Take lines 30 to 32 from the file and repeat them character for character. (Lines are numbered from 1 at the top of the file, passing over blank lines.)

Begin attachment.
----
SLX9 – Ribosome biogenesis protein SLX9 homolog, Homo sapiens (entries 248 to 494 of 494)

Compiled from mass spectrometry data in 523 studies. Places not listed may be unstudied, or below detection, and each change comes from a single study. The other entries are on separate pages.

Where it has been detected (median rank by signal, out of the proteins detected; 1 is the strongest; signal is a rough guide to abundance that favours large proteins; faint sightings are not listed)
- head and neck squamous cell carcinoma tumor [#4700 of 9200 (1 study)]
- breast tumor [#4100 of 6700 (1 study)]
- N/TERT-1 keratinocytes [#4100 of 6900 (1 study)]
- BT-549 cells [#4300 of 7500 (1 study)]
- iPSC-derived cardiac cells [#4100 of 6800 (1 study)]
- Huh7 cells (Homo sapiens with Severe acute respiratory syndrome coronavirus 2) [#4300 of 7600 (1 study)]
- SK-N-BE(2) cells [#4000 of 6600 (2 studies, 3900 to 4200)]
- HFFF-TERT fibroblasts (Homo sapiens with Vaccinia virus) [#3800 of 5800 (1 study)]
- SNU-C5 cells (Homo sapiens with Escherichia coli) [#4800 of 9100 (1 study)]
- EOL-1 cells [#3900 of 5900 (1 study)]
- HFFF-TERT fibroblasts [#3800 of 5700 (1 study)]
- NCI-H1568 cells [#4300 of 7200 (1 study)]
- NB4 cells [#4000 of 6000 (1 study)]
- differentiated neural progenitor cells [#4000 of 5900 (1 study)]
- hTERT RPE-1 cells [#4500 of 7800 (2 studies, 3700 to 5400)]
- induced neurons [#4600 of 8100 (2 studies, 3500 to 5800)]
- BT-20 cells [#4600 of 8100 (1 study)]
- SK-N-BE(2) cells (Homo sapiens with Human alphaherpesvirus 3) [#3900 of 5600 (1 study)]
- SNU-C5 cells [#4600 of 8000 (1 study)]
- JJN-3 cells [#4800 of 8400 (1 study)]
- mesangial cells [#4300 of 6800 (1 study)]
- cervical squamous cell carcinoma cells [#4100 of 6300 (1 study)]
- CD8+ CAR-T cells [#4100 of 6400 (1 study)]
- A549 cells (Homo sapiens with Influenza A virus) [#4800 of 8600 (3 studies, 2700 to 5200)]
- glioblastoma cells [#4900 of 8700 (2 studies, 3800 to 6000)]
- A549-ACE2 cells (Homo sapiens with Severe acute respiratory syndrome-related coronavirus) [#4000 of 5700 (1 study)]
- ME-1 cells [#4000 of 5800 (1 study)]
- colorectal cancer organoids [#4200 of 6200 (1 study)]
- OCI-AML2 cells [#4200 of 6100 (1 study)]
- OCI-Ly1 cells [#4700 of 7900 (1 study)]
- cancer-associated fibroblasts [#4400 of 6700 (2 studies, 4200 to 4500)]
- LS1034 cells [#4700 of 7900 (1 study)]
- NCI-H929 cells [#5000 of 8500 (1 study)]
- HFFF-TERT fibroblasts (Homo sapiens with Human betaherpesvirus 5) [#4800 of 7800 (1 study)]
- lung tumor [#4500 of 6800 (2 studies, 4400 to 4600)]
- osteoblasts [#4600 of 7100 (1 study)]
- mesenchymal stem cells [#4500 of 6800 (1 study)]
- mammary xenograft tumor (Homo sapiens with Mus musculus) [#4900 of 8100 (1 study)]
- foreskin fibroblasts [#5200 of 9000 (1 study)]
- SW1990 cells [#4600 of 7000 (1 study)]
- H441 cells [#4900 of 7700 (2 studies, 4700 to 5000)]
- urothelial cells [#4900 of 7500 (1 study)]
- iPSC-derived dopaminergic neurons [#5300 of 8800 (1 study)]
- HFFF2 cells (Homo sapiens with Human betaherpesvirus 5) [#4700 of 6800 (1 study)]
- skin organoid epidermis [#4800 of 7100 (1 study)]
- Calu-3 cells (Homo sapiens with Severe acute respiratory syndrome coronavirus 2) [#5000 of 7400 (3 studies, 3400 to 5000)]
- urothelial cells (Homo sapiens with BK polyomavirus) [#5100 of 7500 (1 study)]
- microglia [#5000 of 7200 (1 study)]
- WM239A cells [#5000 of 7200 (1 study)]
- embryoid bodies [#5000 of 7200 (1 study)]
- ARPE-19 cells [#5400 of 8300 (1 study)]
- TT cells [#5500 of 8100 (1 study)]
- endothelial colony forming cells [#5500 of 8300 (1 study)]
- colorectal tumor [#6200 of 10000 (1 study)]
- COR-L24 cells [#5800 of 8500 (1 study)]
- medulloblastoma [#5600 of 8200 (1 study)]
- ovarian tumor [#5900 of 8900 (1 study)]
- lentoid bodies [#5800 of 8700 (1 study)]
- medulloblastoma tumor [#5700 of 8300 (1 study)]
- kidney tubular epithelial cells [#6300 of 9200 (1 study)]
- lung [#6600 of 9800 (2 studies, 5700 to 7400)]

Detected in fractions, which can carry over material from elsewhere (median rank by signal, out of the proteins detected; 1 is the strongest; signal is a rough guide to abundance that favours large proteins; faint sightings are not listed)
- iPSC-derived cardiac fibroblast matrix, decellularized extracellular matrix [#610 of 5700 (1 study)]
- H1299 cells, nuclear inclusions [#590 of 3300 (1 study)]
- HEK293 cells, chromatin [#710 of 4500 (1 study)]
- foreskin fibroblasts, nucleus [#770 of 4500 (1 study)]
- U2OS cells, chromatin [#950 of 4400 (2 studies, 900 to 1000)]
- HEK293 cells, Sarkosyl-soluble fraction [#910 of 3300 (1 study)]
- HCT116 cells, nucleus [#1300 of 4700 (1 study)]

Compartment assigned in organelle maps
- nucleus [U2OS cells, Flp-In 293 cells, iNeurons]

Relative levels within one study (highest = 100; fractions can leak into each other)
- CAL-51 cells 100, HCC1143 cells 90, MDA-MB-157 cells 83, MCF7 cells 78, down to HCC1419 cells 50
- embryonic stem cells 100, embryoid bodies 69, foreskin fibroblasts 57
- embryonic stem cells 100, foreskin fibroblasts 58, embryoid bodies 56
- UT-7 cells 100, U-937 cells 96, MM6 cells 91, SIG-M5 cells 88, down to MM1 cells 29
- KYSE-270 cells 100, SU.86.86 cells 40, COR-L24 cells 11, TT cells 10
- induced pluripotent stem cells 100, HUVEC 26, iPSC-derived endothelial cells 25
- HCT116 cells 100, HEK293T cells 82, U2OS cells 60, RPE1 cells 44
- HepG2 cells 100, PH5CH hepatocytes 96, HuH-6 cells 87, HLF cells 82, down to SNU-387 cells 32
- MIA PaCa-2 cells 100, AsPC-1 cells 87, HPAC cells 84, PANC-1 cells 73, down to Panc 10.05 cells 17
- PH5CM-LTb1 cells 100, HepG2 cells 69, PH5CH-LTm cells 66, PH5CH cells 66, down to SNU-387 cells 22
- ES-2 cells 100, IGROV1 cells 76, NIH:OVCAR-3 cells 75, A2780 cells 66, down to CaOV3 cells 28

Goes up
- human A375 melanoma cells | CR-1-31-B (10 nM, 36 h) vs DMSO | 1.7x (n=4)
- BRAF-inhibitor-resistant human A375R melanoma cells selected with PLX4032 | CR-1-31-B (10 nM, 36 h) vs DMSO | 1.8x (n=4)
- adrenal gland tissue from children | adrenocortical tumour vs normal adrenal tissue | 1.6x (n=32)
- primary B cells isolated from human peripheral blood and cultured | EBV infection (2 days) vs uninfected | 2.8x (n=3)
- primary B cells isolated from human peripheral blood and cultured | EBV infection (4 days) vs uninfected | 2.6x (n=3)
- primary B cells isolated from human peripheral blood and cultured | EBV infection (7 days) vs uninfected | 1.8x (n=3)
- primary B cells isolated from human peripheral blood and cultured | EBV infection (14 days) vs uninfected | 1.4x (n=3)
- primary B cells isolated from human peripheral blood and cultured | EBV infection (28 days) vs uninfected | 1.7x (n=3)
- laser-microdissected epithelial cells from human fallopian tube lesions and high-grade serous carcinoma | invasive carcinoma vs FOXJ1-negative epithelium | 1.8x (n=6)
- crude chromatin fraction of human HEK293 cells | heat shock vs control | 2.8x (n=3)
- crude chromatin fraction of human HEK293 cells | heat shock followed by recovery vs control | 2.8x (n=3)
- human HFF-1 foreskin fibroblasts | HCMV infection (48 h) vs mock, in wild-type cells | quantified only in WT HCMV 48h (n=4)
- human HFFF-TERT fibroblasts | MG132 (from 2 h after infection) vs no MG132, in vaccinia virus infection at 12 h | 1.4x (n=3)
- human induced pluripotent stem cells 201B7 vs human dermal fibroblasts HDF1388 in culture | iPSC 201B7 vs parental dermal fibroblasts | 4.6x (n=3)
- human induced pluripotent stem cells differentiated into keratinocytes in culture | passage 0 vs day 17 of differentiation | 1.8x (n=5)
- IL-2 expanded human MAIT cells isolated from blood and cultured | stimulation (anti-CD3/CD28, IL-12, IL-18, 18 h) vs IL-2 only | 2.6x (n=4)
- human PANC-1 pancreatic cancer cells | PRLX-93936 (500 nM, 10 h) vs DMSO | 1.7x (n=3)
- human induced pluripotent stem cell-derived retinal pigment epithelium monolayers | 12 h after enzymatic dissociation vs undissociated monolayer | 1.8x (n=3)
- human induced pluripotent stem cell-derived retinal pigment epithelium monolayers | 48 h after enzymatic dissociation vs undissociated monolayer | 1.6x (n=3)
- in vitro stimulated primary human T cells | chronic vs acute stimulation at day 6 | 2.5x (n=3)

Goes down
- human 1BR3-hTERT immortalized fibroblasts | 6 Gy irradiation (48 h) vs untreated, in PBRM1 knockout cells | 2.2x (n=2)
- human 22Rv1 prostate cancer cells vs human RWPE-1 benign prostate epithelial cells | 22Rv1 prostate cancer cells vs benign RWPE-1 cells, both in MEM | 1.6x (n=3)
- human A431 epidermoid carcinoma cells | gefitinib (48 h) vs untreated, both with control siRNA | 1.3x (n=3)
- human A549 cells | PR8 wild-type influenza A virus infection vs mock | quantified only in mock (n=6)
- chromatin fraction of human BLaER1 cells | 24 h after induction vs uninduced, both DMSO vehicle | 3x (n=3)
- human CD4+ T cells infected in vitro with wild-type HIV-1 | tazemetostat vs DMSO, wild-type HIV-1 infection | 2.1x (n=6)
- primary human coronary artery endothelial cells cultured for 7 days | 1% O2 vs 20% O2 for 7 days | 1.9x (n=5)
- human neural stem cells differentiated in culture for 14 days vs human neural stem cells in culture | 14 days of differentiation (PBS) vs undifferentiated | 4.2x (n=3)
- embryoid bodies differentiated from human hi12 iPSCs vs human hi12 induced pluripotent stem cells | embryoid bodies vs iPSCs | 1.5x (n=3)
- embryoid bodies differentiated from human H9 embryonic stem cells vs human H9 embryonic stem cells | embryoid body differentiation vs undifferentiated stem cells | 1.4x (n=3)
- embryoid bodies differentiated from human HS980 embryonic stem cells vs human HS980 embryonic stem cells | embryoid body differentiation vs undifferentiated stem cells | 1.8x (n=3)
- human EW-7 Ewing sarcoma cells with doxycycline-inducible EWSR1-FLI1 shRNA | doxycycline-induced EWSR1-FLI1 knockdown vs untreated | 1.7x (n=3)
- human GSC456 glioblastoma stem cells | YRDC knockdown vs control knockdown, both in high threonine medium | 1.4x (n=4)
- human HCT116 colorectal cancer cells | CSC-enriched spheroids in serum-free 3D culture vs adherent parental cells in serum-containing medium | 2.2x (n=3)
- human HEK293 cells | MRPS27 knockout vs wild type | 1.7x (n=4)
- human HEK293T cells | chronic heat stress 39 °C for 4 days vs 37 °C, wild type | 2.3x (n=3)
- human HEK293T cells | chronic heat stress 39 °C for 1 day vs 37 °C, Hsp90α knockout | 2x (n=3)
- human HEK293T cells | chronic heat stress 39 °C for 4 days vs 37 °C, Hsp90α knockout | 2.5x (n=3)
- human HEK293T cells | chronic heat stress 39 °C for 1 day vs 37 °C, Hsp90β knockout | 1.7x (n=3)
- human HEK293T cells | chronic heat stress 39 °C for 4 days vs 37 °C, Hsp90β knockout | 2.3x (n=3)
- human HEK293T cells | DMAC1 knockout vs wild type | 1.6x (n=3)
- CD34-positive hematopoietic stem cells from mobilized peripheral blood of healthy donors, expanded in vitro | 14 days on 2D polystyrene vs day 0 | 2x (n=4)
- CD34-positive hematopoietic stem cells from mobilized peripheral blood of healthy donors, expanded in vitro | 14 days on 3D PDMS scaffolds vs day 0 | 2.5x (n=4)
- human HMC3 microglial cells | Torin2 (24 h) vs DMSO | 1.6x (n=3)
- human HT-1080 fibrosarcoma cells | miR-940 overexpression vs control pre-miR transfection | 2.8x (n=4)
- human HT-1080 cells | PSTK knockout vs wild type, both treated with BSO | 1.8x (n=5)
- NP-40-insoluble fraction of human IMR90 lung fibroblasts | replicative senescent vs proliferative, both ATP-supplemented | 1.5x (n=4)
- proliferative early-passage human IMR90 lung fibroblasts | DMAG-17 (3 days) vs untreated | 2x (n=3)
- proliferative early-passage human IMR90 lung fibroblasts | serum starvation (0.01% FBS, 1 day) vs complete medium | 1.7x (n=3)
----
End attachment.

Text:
- ME-1 cells [#4000 of 5800 (1 study)]
- colorectal cancer organoids [#4200 of 6200 (1 study)]
- OCI-AML2 cells [#4200 of 6100 (1 study)]